kokoda track 1
kokoda track 2
kokoda track 3
kokoda track 4
kokoda track 5
kokoda track 6
oro bay 1
oro bay 2
After the church service and after shaking hands with everybody, the plan was to go and see the hot springs. A small group of local people assembled to show us around, give us a tour through their home villages and see the hot volcanic springs.
Pigs are very special domestic animals in PNG. Only on very special occasions a pig will be slaughtered and become part of a feast. Pigs will also change their owner to encourage approval from the father of a bride-to-be for a desired wedding. So guys with many cute pigs have great chances to marry a cute girl... These pigs however are free to roam the village, the forest - whereever they wish to go. Chicken and dogs do the same thing and enjoy a happy animal life.
Welcome to the village
Finally, the hot springs!
The first hot springs we encountered were already 'tamed' with bamboo pipes. There was one pipe with quite hot water, anotherone with cold water from the creek and a third one mixing the two to become warm water. Our friends showed us the local 'shower' which is a big leave folded together to form a little basin to be emtied over our heads. It was a very hot day again so the cold water bamboo was actually the most inviting of the three pipes.
Our little group went on to a field of much hotter springs. The water here was boiling in little puddles, the soil was to hot to walk barefoot. Our friends advised us to follow their steps suit to make sure we wont sink into boiling mud and burn our legs. This seemed to be a quite real possibility here! There were no tracks, no railings, no warning signs. You dig a little hole in the ground and it would quickly fill up with water and start boiling.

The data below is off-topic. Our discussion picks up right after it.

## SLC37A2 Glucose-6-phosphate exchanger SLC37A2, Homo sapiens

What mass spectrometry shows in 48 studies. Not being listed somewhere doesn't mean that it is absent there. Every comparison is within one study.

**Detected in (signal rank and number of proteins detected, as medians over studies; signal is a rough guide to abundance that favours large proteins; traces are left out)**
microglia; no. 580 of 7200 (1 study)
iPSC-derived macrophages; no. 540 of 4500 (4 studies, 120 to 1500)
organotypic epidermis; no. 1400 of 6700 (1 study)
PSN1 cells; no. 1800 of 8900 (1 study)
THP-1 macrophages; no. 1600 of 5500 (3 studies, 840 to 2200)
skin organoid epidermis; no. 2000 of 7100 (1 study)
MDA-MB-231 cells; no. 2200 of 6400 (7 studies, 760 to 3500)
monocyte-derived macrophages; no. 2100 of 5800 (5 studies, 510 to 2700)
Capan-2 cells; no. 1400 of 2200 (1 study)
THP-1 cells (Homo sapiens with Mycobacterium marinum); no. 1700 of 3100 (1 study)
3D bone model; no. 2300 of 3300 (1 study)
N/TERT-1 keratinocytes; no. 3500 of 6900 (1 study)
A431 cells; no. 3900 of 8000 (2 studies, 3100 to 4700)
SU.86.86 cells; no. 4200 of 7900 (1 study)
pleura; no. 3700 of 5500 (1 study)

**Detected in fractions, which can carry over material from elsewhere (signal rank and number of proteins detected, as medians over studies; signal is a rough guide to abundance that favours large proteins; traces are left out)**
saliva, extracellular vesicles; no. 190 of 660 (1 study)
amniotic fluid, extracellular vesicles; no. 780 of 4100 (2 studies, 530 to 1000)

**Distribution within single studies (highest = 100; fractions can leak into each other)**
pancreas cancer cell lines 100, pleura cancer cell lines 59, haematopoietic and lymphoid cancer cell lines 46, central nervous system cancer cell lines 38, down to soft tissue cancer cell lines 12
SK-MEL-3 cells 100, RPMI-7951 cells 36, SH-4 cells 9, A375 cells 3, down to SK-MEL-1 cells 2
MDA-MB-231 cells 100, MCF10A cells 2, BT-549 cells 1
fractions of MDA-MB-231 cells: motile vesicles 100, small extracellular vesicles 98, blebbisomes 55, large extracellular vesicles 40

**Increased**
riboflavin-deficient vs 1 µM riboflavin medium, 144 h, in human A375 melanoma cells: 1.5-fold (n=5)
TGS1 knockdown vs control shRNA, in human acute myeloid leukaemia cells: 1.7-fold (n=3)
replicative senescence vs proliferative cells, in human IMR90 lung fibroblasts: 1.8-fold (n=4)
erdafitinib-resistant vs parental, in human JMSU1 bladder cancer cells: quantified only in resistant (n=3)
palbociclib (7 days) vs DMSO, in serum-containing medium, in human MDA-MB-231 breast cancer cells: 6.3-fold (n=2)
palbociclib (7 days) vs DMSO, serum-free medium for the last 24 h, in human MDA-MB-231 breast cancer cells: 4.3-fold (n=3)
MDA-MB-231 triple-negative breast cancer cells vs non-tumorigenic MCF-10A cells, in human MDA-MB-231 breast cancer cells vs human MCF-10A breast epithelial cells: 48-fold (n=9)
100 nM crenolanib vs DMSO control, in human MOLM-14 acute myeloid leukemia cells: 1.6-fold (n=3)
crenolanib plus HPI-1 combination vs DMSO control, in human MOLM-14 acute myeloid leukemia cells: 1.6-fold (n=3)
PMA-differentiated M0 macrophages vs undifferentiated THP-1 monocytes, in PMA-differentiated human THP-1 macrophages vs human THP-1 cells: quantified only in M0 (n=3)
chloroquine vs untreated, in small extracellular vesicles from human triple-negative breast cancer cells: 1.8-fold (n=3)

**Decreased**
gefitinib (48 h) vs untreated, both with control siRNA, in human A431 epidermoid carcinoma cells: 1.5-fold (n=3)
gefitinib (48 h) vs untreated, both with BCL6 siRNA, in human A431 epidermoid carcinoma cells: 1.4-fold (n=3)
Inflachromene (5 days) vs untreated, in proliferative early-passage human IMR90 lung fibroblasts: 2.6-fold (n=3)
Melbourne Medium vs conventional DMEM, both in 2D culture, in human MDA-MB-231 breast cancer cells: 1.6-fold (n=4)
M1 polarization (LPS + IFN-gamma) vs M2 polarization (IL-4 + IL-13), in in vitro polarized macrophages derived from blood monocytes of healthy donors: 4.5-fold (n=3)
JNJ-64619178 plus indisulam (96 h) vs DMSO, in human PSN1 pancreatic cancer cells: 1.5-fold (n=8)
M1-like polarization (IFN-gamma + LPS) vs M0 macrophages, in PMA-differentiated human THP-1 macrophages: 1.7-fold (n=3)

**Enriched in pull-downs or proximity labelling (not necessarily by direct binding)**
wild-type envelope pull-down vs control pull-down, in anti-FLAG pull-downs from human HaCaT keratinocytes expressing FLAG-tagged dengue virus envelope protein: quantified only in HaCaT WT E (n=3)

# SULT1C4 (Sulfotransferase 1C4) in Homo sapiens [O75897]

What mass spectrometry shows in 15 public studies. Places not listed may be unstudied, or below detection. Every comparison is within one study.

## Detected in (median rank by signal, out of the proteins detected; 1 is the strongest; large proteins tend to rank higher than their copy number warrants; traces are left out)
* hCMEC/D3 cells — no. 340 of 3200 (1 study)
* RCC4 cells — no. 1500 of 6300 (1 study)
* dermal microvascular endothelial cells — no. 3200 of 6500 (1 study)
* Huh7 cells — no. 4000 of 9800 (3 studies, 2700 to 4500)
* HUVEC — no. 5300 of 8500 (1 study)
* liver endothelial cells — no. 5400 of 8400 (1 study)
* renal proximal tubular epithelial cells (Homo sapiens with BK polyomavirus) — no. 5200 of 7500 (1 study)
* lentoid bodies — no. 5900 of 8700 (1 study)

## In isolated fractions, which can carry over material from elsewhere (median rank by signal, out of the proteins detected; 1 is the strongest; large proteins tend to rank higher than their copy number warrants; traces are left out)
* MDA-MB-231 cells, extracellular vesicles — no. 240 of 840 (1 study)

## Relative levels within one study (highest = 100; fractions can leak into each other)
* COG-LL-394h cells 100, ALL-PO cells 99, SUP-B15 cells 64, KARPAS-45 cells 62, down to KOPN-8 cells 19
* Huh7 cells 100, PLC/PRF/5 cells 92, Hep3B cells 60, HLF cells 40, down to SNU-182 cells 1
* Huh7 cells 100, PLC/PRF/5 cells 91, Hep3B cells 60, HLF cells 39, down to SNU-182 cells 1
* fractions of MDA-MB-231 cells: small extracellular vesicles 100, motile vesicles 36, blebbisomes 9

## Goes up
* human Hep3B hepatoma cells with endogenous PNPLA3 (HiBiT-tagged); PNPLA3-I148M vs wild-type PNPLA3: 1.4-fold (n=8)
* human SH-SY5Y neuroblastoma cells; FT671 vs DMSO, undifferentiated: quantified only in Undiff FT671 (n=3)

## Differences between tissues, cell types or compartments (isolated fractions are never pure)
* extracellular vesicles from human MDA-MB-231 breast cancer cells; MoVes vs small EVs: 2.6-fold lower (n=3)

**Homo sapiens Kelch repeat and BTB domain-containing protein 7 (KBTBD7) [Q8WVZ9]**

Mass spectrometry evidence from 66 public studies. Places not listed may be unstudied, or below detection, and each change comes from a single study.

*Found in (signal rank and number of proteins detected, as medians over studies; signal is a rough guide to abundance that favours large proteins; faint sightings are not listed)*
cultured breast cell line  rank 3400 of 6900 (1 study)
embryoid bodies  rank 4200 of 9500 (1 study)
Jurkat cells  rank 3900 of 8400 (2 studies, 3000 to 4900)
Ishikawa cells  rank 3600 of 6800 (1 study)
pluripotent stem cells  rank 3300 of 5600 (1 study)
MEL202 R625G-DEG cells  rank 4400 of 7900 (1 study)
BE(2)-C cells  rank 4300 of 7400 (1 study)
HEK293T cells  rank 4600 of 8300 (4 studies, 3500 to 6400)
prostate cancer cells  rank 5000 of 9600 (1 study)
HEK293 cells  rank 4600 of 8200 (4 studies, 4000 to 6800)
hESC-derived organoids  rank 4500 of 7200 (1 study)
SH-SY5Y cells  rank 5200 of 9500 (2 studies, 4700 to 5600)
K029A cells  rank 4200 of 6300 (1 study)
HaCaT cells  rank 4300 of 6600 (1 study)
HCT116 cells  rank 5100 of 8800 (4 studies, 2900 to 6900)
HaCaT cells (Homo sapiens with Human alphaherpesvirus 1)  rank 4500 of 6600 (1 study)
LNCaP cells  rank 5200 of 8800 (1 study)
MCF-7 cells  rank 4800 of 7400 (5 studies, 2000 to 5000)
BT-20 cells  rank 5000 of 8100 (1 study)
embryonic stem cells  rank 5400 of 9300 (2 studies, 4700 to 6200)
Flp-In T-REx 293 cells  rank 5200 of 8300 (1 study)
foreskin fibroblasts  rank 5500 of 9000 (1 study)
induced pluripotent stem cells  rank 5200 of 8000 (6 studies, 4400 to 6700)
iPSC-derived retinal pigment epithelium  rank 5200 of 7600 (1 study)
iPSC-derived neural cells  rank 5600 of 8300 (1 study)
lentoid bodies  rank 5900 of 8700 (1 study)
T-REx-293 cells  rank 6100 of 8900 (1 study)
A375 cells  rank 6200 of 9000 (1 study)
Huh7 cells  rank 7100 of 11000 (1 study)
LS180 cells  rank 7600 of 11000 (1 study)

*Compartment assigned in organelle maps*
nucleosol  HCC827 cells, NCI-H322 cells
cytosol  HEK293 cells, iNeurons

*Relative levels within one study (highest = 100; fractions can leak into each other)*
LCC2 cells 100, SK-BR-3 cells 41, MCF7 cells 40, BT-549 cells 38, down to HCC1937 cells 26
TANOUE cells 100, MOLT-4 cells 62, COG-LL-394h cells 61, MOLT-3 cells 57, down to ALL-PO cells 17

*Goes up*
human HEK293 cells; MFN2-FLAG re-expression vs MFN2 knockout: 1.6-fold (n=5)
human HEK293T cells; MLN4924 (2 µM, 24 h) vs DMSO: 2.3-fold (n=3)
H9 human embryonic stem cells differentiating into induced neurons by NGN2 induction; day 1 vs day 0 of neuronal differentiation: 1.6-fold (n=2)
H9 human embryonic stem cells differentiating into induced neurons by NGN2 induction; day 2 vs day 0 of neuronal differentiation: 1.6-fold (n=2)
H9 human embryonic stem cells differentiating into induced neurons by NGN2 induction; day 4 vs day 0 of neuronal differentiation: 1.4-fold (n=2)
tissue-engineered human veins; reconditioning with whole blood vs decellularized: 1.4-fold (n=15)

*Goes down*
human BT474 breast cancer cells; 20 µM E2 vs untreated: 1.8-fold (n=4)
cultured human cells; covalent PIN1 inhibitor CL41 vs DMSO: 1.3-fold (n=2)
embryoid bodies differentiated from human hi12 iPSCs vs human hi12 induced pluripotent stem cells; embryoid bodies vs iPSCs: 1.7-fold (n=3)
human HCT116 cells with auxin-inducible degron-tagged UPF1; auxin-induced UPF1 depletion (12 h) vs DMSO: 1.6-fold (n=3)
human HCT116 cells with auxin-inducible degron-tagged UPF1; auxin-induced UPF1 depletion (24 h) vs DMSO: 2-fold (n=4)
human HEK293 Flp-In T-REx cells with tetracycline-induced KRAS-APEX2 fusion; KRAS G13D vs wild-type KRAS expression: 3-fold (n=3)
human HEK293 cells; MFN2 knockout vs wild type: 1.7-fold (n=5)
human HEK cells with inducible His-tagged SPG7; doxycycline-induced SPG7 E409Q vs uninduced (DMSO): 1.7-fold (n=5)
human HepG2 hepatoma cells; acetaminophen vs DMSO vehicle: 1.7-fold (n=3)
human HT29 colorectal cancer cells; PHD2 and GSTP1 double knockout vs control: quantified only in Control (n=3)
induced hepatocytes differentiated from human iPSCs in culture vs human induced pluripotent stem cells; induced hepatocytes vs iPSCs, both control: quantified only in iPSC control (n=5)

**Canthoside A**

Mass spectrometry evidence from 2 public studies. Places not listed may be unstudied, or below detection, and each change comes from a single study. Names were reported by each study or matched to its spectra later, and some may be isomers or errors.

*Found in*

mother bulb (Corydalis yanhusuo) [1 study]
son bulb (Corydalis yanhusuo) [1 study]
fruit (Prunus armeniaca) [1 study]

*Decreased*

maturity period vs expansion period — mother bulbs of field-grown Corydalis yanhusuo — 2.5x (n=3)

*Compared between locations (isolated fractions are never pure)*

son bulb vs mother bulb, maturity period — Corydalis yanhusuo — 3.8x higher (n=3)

The good thing is that it is very easy to organise lunch here. Just take your banana or sweet potato and submerge it into one of these natural cooking pots and a few minutes later they're perfectly cooked! The photo above shows us boiling bananas.
The mud at these hot springs is being used as body paint for traditional ceremonies. It had to be tried on white skin of course.
We spent two days and two nights in Silanga. It was an amazing experience in a place seemingly forgotten by time. We arrived by sheer coincidence and absolutely unannounced and were presented with the most honest hospitality that anybody could wish for. Thanks to father Joe and the people of the Silanga area!